Negative thought patterns are cycles of negative thinking that can lead to negative consequences in your day-to-day life. These thought patterns can influence everything from your relationships with loved ones to your productivity at work.
While I am not a specialist in this field, I’ve included some strategies that help me with breaking negative thought patterns in my own life.
As a lay minister at my church, I frequently counsel with people about difficult aspects of their lives. Recognizing when you are struggling with negative thought patterns, and learning to overcome them, helps people change their lives.
Cognitive behavioral therapy offers some categories of negative thinking that can help you identify the kinds of negative thinking you are prone to.
Focusing on the Negatives, which is a way of thinking that centers the bad, sometimes to the point of blocking out the good entirely. This can also manifest as a tendency to judge things around you harshly, seeing only the negatives in people and things in your life.
Negative Self-Labeling, which is a way of thinking that centers on yourself in a way that breaks down how you feel about yourself. You might consider yourself a failure, or blow your flaws out of proportion, thinking that no one could really like you for who you are.
All-or-Nothing Thinking, which is considered one of the most common negative thought patterns. This way of thinking prioritizes perfection in all things. You think that If you don’t succeed perfectly, then you are a failure. This can be the root of a lot of anxiety in your day-to-day life.
Catastrophizing, which is a way of thinking that assumes that the worst-case scenario will happen if anything is allowed to go wrong.
This isn’t a complete list of negative thought patterns, but it covers some of the big ones.
Our interior monologues can be constant. When breaking negative thought patterns, it’s important to take a moment to step back from your thinking. You identified what kind of negative thinking you’re falling into, so now you need some distance to disarm the trap.
Take a step back and try to see what the source of the negative thinking is. Are you anxious about a task coming up? Has your job been more demanding lately? Is your home environment a source of stress rather than relaxation?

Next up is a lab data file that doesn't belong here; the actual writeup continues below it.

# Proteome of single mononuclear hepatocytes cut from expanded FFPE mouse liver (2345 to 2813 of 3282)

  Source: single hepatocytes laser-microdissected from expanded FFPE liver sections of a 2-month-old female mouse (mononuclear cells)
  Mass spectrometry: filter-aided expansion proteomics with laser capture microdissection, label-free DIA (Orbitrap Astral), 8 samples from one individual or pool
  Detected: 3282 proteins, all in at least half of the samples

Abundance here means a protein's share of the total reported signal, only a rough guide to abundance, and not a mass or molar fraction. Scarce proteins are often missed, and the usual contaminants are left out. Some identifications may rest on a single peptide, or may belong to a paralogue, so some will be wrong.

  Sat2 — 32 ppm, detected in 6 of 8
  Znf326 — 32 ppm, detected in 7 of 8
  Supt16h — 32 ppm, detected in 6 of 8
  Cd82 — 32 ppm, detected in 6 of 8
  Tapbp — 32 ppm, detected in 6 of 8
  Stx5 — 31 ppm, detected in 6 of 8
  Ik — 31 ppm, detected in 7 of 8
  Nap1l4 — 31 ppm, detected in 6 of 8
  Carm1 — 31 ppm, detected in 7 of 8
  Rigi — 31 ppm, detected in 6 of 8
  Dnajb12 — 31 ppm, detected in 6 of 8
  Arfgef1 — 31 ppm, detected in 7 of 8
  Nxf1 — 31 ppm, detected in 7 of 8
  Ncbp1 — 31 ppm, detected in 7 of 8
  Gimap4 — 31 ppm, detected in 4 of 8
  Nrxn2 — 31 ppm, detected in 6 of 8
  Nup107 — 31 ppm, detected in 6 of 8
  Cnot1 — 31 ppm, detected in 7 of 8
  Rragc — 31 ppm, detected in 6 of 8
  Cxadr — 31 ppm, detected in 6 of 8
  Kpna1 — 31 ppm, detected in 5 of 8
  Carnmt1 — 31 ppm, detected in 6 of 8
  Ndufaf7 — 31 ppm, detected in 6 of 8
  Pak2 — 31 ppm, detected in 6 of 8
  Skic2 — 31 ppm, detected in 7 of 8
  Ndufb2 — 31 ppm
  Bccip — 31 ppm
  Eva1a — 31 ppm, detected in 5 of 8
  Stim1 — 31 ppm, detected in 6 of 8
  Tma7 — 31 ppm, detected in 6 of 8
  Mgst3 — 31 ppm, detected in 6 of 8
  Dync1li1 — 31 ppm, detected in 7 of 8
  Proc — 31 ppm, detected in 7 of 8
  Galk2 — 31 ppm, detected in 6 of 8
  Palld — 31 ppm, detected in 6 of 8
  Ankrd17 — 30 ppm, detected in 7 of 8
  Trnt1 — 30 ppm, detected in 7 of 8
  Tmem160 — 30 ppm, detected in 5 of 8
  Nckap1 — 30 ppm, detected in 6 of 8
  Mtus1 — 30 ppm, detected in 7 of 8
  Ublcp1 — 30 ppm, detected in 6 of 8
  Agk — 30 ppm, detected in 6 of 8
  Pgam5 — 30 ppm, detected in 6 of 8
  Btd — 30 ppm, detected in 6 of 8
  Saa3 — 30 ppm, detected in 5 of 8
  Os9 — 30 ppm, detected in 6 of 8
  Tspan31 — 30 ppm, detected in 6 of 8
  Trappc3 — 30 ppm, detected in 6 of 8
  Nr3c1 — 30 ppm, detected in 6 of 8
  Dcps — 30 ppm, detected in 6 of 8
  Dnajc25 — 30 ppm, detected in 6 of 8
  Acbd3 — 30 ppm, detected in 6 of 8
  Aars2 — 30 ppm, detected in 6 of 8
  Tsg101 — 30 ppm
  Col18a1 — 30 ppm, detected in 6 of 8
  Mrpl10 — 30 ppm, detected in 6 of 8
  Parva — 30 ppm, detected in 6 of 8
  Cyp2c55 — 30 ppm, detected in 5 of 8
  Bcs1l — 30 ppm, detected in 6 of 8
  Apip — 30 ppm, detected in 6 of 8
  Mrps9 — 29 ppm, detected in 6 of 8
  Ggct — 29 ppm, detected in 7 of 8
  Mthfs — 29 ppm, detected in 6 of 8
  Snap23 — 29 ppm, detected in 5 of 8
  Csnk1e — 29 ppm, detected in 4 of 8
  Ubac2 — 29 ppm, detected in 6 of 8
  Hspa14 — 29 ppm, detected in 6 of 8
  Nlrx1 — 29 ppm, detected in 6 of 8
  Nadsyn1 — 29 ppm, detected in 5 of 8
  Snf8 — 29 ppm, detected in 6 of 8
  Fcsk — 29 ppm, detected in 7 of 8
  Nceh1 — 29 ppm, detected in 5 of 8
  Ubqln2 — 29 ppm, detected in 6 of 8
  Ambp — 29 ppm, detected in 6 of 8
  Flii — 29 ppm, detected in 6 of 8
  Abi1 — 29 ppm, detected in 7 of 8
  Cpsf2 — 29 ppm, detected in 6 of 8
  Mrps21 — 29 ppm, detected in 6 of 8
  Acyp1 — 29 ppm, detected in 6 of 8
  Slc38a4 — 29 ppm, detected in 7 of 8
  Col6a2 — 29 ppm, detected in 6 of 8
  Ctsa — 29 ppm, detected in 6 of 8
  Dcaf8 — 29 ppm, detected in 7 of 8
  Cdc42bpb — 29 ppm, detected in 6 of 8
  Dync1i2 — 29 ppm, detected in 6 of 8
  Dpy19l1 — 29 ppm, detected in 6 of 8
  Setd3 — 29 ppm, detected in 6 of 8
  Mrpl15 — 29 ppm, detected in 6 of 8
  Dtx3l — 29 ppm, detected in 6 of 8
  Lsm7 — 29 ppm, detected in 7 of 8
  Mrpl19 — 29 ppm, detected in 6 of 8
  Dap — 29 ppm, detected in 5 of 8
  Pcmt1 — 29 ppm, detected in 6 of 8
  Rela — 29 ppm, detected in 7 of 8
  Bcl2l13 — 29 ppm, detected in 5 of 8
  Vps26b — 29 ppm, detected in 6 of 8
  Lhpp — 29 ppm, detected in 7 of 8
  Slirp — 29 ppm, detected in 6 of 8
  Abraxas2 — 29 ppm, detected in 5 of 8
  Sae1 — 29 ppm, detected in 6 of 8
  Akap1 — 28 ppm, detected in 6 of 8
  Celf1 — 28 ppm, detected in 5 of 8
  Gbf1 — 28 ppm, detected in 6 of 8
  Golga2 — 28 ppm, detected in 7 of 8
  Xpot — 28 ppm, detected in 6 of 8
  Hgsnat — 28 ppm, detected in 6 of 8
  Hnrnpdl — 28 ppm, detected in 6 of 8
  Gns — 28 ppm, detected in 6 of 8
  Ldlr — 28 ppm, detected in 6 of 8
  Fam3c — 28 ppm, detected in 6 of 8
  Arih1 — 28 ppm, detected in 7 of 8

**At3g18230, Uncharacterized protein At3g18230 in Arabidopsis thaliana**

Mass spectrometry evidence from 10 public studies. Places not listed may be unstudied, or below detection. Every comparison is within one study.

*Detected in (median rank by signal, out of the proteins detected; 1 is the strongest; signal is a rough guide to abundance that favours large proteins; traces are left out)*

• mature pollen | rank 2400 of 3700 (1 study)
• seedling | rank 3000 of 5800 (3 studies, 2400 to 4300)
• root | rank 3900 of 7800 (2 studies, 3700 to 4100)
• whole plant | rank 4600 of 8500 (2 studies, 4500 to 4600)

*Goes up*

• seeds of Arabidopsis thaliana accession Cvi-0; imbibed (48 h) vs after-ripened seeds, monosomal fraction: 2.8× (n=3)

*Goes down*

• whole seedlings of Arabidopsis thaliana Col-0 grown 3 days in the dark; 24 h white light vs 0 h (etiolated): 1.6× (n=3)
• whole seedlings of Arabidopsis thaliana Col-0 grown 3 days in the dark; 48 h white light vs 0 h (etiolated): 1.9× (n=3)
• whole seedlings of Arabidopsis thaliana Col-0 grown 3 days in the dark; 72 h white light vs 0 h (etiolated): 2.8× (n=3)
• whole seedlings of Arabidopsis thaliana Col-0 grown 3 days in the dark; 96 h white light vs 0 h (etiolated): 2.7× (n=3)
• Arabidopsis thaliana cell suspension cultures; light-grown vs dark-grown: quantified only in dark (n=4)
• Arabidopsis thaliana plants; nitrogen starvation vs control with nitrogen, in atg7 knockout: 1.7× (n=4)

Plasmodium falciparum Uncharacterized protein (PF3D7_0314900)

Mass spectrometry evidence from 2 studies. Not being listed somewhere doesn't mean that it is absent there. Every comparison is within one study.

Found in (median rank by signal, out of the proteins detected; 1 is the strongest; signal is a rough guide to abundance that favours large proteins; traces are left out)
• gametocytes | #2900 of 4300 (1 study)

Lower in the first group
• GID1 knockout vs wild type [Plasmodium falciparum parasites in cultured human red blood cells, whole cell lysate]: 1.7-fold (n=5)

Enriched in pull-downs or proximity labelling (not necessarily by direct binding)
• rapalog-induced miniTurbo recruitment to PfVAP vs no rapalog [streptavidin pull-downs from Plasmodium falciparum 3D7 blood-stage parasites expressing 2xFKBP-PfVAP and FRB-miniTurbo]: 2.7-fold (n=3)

When you find the root of your thinking, it’s a lot easier to stop the cycle of negative thoughts that are related to this issue. You don’t want one problem in your life negatively impacting all the other good things you have going on.
A lot of the advice out there provides little asides from “just think positive.” That doesn’t work for most people—especially those who have negative thought patterns like the ones listed above.
Journalling is a constructive habit everyone should try.
When you’re caught in a cycle of negative thinking, it can be helpful to write down all of the bad things that are going through your head. Seeing your negative thoughts boiled down to words can make it much easier to process what’s going on and move forward.
If you keep a consistent journal, its also helpful to look back and recognize reoccurring negative thought patterns. Maybe you’re extra anxious when it’s time to pay bills every month, so you can make adjustments to your budget to reduce that source of stress.
Small lifestyle changes can sometimes be the key to breaking negative thought patterns.
Often, negative thinking is related to something that we want to see change in our lives.
Treat your negative thinking as a signal to yourself that you need to take action. Acknowledge what the negative thoughts are telling you, and decide what you want to take or leave from them.
After you have carved away the excess—all of the panic-inducing stuff that doesn’t serve you—shift that energy towards your actual goals.
This leads to breaking the negative thought pattern and transforming it into something positive.
When you’re caught in a cycle of negative thinking, it can be hard to see beyond your difficult thoughts.
A strategy that can help you find some sunshine is to consciously push for positivity by actively listing things you love.
This can happen verbally, by listing off things you are looking forward to this week or that you know you will enjoy that day. Or, you can make note of positive things throughout your day, acknowledging them to yourself, no matter how small.
Negative thought patterns can be approached as habits of thought.
When you regularly recognize your negative thinking, you can begin to automatically shift into the strategies that help in breaking negative thought patterns. Try to do this often enough, that it becomes a habit.
After a while, you’ll be able to deftly address your negative thinking by fighting back with strategies you know lead to positivity. Then you can deal with the root issue instead of panicking and contributing to the spiral of negativity.